It’s true. We tend to value extroverted, type-A personalities. But that’s business, right? It’s a cruel world where the loud and agressive move to the head of the pack, and leadership and team work win out over solitude because it’s better than business.
Well, according to Susan Cain, that’s an incorrect assumption that is actually costing business money. In other words, business that is losing out on the power of the mighty Introvert.
Her talk from the February 2012 TED Conference lays out a compelling case for both introverts and quiet time for the extroverted. In her opinion, the workplace has become too focused on constant teamwork and team building which tends to allow the agressive and extroverted to rise to the top.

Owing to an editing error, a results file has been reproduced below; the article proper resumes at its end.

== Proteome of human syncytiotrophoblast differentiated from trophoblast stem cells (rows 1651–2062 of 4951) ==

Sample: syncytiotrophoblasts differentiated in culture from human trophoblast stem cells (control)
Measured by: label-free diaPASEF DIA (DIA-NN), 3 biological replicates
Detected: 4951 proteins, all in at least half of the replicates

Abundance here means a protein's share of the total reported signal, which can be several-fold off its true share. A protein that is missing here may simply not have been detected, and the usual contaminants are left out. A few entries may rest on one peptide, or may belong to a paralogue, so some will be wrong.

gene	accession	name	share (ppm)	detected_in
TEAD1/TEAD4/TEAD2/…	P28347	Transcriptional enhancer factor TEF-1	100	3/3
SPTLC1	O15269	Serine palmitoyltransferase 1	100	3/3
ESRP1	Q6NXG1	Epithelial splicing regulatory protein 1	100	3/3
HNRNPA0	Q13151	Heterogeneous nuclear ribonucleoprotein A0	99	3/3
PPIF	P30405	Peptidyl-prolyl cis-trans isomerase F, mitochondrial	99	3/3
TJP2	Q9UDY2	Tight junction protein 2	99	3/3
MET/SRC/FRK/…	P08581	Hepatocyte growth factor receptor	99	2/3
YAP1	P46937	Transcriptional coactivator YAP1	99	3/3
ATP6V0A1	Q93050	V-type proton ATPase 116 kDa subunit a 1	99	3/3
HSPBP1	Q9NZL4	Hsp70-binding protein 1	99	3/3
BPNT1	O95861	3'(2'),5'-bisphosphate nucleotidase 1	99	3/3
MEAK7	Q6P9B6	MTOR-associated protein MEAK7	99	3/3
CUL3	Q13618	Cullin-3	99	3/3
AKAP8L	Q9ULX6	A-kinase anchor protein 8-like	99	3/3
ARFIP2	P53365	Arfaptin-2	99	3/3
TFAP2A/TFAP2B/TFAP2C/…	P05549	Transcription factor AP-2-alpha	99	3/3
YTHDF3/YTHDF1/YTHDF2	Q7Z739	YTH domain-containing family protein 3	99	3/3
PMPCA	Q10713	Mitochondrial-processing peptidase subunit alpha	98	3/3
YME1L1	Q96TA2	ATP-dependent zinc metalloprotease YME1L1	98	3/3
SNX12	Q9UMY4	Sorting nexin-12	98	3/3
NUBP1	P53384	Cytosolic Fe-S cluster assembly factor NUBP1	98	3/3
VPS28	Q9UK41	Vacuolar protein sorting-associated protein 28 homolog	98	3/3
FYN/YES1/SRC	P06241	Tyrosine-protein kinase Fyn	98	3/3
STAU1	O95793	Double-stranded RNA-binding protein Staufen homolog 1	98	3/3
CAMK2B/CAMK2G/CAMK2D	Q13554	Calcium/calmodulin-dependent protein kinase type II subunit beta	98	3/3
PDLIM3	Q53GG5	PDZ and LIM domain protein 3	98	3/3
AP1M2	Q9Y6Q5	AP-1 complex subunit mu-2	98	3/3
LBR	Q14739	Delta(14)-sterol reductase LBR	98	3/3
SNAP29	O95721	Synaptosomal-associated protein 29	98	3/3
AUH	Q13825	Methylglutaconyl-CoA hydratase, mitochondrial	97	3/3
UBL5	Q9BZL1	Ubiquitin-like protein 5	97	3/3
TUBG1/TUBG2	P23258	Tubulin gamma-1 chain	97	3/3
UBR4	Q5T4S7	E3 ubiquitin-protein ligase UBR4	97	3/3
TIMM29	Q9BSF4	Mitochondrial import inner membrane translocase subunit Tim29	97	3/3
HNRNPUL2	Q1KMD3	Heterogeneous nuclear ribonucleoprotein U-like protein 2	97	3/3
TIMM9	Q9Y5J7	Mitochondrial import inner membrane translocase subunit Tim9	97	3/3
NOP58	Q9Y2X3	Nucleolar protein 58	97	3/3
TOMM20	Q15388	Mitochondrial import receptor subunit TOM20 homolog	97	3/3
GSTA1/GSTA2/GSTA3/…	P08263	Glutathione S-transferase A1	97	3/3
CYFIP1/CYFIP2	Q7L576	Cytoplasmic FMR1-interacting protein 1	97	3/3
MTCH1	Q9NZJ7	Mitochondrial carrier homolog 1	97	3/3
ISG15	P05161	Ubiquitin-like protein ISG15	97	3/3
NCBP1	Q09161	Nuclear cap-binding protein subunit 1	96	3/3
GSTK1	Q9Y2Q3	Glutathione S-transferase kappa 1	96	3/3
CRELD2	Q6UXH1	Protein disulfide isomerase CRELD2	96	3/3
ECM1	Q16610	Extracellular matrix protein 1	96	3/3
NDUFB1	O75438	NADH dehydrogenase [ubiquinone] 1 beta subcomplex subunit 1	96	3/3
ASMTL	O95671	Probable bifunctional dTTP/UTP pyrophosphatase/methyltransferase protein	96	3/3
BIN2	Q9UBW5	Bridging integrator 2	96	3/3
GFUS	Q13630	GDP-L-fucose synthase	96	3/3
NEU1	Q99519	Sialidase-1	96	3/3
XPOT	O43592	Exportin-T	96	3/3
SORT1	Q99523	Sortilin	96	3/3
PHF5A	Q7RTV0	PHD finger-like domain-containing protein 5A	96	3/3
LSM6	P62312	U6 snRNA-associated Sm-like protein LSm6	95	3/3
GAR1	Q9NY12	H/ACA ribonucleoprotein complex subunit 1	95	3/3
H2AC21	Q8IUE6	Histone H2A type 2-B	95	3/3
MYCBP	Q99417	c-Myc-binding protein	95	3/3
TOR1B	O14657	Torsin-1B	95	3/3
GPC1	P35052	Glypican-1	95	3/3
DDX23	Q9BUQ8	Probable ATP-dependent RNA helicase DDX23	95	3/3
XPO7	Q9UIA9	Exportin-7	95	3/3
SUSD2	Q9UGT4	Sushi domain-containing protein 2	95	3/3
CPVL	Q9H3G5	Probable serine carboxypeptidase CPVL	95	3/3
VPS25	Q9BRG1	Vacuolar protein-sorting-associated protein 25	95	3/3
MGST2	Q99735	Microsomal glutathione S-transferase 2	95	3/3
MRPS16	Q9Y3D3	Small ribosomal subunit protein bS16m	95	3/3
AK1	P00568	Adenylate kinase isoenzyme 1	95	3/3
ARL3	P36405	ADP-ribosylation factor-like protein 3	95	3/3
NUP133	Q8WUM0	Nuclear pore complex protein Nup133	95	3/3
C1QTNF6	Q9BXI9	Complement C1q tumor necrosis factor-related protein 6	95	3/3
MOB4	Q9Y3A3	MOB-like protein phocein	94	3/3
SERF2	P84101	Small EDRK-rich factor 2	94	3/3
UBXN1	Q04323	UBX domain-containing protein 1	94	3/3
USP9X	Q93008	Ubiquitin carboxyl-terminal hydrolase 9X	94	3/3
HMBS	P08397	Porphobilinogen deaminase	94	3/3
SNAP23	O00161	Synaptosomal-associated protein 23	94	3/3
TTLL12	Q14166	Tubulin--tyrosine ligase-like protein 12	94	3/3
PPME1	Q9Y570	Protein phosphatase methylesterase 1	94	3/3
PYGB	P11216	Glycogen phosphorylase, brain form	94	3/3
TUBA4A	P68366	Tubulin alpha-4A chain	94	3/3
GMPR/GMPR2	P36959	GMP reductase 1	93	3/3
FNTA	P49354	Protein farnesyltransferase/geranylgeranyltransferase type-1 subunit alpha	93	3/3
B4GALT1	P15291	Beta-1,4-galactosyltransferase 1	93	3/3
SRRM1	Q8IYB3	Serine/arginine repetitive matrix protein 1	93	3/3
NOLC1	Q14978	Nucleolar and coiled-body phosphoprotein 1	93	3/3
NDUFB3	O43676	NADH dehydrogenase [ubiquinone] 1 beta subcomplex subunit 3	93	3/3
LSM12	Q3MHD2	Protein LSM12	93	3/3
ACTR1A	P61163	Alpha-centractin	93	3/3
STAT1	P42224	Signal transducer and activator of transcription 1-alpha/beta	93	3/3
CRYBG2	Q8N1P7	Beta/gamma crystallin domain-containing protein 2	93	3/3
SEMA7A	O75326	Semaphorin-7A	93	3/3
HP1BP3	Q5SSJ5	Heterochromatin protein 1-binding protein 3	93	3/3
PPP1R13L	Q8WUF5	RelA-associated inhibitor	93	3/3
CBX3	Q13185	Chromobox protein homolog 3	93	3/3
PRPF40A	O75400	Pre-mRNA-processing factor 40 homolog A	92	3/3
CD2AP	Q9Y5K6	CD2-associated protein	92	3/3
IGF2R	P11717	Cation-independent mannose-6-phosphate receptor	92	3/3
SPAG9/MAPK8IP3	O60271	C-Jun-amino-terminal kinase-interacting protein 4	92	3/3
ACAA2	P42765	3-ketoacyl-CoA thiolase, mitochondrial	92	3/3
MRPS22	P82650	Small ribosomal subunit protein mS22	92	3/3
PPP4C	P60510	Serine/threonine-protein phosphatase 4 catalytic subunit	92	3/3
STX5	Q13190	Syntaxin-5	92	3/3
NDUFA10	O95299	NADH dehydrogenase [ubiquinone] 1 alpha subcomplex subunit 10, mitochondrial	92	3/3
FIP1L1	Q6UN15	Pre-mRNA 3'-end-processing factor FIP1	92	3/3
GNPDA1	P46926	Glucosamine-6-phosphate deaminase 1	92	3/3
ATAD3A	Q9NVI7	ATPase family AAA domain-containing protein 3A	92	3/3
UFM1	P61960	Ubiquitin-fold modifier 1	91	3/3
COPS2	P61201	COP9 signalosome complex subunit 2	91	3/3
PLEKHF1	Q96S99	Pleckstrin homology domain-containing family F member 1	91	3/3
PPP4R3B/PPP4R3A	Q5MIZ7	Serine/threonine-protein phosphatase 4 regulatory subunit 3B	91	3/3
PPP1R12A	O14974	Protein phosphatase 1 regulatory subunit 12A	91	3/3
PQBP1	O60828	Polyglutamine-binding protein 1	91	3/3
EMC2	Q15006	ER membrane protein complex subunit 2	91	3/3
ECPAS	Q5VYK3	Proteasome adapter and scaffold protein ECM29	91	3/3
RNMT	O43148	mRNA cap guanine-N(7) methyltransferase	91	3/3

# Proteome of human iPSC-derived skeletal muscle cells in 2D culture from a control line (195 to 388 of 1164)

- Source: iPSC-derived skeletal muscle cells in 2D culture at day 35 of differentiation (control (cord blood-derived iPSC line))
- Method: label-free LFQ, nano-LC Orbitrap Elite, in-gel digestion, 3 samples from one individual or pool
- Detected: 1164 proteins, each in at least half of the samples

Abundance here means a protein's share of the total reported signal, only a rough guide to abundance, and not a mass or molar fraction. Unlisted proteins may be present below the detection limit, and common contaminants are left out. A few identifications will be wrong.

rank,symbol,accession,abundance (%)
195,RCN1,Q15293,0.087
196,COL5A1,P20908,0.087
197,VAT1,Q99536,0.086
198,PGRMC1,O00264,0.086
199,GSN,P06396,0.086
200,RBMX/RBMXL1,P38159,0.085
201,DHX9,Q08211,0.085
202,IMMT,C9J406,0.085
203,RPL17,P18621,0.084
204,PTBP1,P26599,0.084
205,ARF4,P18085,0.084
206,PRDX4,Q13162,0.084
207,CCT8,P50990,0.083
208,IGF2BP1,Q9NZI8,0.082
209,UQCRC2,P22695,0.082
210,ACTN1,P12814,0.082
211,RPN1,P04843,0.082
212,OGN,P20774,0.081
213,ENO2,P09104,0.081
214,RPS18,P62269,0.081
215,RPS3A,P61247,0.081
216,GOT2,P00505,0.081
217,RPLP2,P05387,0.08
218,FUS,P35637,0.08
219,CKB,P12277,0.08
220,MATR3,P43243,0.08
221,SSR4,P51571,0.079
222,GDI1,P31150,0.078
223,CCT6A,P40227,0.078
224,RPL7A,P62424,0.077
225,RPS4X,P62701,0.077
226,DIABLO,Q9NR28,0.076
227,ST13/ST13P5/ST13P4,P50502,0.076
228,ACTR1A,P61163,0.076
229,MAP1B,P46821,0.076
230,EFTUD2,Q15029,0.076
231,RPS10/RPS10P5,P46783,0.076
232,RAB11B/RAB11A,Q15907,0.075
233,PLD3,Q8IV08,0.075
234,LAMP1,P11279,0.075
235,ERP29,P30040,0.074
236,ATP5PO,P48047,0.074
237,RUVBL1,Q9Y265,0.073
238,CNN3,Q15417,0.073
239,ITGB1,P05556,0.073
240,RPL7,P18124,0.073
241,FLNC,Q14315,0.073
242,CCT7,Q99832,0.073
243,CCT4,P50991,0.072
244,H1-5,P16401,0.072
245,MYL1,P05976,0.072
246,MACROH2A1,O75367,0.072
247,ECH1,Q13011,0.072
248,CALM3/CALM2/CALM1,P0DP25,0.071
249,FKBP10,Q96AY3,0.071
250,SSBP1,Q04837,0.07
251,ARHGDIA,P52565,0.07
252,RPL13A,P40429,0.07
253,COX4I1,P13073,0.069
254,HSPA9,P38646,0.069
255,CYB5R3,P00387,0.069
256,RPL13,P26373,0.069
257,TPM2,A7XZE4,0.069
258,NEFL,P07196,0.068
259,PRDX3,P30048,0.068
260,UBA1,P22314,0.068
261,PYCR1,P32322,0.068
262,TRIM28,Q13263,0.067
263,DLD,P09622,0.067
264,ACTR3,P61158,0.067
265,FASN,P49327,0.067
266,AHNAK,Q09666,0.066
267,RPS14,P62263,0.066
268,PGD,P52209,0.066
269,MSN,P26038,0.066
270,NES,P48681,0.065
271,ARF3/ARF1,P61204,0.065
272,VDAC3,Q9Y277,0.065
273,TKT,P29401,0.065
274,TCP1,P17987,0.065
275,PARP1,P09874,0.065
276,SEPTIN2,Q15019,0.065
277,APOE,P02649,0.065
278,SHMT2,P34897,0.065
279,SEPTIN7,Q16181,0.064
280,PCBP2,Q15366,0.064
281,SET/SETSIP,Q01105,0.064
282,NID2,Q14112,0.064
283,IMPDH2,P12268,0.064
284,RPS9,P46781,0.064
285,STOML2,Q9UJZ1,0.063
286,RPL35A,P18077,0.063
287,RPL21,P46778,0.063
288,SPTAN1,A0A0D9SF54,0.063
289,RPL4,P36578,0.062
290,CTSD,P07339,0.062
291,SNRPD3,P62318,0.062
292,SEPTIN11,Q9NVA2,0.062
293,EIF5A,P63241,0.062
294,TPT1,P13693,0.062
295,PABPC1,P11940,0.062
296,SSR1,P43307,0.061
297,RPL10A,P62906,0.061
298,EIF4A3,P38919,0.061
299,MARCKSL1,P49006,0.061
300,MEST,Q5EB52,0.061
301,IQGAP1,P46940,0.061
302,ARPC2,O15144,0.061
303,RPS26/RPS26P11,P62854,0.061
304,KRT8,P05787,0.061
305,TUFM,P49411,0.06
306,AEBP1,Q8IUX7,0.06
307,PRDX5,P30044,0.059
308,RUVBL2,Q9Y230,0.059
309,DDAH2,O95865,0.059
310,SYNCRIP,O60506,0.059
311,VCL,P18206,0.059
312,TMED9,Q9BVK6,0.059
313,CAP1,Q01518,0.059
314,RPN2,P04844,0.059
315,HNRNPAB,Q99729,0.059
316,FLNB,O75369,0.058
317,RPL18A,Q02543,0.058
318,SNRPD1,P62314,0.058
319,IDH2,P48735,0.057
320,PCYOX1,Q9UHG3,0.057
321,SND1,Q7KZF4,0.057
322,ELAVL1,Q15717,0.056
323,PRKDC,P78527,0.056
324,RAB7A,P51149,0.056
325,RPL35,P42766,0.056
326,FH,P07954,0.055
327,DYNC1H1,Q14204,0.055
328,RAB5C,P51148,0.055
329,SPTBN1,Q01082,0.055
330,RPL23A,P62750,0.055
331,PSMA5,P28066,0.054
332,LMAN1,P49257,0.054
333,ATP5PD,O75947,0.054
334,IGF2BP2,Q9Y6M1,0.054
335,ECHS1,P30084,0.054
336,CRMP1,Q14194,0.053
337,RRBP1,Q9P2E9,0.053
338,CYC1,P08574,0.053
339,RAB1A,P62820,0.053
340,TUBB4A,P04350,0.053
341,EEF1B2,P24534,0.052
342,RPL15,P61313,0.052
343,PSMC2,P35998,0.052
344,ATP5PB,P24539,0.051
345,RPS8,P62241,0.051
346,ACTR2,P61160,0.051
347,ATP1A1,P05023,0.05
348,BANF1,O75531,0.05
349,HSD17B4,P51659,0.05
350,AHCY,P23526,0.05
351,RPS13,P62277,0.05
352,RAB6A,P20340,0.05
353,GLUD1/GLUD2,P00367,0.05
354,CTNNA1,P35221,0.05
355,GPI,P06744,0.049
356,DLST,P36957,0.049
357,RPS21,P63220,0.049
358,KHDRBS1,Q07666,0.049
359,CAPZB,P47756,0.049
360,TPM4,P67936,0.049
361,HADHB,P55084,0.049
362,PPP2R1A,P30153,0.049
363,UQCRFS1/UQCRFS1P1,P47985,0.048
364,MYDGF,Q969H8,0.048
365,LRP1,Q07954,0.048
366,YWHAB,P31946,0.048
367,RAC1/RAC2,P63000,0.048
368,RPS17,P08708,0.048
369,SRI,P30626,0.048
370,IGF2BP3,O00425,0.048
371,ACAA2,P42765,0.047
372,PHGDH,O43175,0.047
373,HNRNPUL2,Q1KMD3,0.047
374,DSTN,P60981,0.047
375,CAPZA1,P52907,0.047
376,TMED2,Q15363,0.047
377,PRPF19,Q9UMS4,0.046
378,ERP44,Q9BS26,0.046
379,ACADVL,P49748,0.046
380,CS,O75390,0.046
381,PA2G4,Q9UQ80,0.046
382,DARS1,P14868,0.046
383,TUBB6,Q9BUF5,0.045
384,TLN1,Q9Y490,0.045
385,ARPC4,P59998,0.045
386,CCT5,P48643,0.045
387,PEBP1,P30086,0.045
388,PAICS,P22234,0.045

Interestingly, she encourage workplaces that have cafe like spaces that encourage social behavior and casual interactions. About Susan Cain:
Susan Cain is a former corporate lawyer and negotiations consultant — and a self-described introvert. At least one-third of the people we know are introverts, notes Cain in her new bookQuiet. Although our culture undervalues them dramatically, introverts have made some of the great contributions to society – from Chopin’s nocturnes to the invention of the personal computer to Gandhi’s transformative leadership. Cain argues that we design our schools, workplaces, and religious institutions for extroverts, and that this bias creates a waste of talent, energy, and happiness. Based on intensive research in psychology and neurobiology and on prolific interviews, she also explains why introverts are capable of great love and great achievement, not in spite of their temperaments — but because of them.
What about your workplace? Are you overlooking the introverts? And is there real talent there being overlooked? Is there a better way of working that would allow everyone a greater amount of quiet time? What are you losing by overlooking introverts and what they might offer.